The Philippines is set to showcase a world-class airport terminal in one of the country’s major gateways. Terminal 2 of the Mactan-Cebu International Airport (MCIA), touted as the Philippines’ first “resort airport,” will be inaugurated on June 7 and commercial operations are scheduled to begin on July 1.
Spanning 65,500 square meters, MCIA Terminal 2 is a three-story building expected to handle around eight million passengers a year .
Designed by Hong-Kong based architecture firm Integrated Design Associates Ltd., which specializes in “green,” environment-friendly designs, terminal 2’s interior was designed by world-renowned Filipino architects and designers Kenneth Cobonpue, Budji Layug and Royal Pineda.
Even before its opening, the new airport terminal’s unique and sleek design is already winning admiration from all over the world. It has received numerous awards for its architecture such as the Kohler Bold Design Award for Innovation in 2017.
The terminal’s sleek, eye-catching design aims to elevate the airport from a gateway to a tourist destination. Its most notable feature is its arched roof, which is said to be inspired by the waves of the seas surrounding Mactan Island. Each arch is 30 meters wide and 15 meters tall. The structure of the roof is made of glulam wood, a natural material that highlights the resort aesthetic of the airport .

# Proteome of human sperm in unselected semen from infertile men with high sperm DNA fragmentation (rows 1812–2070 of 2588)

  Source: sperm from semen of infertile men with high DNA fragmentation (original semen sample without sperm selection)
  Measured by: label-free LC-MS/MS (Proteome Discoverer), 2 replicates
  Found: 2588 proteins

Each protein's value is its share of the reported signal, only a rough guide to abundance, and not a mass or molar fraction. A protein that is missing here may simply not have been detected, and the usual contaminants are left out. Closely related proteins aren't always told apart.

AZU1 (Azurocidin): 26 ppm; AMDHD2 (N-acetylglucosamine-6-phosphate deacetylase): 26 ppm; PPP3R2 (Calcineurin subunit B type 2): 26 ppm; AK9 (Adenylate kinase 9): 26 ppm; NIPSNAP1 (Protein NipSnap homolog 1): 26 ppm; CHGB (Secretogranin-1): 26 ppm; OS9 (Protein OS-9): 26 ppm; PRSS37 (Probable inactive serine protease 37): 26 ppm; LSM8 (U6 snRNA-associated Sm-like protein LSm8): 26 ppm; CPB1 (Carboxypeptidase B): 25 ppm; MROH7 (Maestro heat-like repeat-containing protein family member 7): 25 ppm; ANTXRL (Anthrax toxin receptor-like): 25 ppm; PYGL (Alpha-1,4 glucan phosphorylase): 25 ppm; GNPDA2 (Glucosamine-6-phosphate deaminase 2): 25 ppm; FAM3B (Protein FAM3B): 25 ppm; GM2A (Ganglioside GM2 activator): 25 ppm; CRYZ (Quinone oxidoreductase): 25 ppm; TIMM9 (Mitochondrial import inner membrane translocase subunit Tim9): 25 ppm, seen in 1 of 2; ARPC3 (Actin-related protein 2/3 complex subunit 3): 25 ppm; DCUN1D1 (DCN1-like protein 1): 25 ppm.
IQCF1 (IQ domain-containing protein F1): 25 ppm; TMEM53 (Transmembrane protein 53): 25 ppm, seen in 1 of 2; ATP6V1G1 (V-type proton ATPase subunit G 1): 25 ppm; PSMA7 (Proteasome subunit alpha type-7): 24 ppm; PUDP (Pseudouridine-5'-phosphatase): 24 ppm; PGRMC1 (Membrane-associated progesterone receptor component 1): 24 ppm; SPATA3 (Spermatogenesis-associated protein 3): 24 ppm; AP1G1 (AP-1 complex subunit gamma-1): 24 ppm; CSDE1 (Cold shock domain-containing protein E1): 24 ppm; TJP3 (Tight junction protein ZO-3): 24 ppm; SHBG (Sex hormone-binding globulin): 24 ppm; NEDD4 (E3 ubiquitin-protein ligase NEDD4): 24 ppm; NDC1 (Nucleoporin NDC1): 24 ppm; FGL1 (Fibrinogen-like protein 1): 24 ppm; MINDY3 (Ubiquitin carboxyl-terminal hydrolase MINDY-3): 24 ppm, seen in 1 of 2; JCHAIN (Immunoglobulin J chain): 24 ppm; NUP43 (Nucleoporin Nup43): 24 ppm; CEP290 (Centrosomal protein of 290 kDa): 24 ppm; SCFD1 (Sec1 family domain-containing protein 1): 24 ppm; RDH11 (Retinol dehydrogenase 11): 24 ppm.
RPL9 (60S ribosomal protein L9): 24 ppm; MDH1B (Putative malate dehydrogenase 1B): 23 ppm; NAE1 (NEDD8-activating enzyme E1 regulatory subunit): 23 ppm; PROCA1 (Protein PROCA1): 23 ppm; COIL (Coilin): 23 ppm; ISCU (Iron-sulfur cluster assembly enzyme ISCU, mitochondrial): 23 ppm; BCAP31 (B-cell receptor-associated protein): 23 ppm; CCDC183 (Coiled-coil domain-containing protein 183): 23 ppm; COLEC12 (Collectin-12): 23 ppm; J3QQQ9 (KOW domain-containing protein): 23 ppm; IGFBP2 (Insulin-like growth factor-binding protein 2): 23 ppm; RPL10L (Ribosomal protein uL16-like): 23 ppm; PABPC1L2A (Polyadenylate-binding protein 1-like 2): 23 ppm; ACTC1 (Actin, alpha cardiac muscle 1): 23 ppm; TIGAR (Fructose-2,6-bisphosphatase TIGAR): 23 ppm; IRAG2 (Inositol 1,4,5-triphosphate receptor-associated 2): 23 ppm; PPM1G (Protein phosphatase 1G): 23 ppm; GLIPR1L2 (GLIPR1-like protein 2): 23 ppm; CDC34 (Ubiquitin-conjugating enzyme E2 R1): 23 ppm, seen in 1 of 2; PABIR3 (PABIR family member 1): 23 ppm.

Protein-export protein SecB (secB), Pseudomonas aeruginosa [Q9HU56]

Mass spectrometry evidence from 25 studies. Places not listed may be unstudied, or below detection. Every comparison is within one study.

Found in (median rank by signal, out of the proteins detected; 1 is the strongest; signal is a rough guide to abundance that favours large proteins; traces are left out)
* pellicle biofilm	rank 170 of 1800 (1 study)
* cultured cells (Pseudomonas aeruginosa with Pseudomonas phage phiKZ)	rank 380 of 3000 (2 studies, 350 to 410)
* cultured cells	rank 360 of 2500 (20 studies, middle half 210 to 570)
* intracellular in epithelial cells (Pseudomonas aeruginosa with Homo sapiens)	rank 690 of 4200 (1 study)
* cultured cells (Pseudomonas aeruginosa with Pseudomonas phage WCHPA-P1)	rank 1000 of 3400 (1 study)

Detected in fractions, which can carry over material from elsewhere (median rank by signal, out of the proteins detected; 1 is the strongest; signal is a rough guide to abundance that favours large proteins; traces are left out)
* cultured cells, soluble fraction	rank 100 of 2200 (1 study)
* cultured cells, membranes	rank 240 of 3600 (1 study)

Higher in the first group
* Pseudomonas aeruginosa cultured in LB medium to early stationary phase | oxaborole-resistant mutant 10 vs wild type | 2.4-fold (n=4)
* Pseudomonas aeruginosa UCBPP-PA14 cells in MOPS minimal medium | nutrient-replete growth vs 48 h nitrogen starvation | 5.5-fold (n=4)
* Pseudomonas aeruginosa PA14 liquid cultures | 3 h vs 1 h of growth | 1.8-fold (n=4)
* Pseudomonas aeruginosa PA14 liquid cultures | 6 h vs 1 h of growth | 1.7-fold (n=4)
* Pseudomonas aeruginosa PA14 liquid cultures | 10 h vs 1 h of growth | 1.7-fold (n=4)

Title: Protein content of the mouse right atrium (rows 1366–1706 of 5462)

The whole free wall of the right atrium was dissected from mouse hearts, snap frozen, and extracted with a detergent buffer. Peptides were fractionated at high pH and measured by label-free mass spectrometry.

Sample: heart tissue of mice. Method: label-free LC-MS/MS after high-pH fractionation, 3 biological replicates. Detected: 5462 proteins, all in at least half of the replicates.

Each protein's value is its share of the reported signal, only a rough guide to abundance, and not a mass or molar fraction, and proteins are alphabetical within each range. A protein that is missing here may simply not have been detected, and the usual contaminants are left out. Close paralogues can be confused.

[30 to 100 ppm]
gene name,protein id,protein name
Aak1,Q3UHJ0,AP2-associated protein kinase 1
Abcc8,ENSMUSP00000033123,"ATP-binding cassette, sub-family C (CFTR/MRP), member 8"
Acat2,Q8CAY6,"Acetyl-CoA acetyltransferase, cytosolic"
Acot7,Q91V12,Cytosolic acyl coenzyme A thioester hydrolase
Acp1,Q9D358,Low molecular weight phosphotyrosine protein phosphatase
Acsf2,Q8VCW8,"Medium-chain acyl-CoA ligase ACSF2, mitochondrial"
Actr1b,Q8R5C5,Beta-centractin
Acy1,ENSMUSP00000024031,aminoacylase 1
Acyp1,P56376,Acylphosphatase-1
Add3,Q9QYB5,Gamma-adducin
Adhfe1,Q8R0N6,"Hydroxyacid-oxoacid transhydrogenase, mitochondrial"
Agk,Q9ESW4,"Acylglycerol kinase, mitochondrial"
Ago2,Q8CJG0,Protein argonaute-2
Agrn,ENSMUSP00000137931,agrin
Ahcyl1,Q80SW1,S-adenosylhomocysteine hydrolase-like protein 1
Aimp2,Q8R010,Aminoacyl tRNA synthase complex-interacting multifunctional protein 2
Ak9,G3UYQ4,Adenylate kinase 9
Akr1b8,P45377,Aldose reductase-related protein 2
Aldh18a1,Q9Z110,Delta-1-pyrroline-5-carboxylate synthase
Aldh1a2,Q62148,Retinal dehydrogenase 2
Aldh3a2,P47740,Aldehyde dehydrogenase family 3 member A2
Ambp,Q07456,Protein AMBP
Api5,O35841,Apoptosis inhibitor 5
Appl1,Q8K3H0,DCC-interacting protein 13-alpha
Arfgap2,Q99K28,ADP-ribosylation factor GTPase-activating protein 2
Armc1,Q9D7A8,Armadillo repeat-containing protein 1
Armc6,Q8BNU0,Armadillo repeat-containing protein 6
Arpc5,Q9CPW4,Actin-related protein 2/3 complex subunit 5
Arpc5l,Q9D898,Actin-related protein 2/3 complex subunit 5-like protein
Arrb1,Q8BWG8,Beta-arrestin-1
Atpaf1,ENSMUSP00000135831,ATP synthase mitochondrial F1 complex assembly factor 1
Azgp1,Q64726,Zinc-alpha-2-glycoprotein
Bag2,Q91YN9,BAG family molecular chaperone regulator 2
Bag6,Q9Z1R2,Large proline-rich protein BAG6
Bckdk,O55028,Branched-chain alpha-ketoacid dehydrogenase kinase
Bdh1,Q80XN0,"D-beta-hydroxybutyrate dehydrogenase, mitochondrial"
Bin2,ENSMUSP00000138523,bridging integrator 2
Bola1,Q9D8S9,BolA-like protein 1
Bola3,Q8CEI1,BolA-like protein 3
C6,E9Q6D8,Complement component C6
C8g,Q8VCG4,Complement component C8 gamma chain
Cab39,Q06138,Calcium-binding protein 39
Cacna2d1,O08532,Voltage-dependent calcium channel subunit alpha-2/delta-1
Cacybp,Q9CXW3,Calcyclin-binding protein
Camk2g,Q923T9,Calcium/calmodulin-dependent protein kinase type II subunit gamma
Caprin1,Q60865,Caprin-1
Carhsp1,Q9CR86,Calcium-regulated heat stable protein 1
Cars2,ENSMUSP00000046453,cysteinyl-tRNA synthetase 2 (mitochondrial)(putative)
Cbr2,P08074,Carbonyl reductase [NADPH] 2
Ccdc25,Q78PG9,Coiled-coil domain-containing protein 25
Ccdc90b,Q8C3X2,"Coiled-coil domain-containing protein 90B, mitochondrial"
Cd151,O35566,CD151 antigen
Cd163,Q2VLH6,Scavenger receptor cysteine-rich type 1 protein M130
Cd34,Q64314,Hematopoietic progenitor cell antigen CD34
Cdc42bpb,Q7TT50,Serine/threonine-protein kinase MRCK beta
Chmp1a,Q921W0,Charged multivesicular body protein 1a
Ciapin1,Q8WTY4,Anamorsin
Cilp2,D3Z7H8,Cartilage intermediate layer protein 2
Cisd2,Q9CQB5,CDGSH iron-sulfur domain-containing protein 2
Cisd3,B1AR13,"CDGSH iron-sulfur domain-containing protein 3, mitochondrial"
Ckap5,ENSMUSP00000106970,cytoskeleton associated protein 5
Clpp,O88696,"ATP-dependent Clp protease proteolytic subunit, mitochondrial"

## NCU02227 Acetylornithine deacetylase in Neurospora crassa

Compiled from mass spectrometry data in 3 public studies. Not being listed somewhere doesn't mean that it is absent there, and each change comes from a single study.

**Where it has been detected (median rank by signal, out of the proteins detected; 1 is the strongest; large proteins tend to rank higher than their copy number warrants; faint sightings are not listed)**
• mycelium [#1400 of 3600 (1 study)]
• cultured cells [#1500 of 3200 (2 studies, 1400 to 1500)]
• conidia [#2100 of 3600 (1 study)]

The roof’s architecture will regulate the temperature within the building while still allowing a sufficient amount of sunlight to come in throughout the day.
MCIA Terminal 2 aims not only to improve the services of the country’s second largest airport by passenger volume, but also to promote Cebu as a top tourist destination in the Philippines.
There will be 48 check-in counters expandable to 72.
Each counter is designed with rattan and is back-lighted to make it look like lanterns. It has provisions for seven passenger boarding bridges which can be expanded to 12.
The entire terminal is also equipped with 12 escalators and 15 elevators.
A car parking facility will be available that can accommodate 550 cars and expandable to 750 cars.
Another feature of the terminal is an automatic tray return system (ATRS) which will automatically return empty trays for passengers to put their bags, ending the hassle to look for one.
It was built by a consortium composed of Philippine construction company Megawide Construction Corp. and India-based GMR Infrastructure Ltd., operator of the Delhi International Airport and the Hyderabad International Airport in India.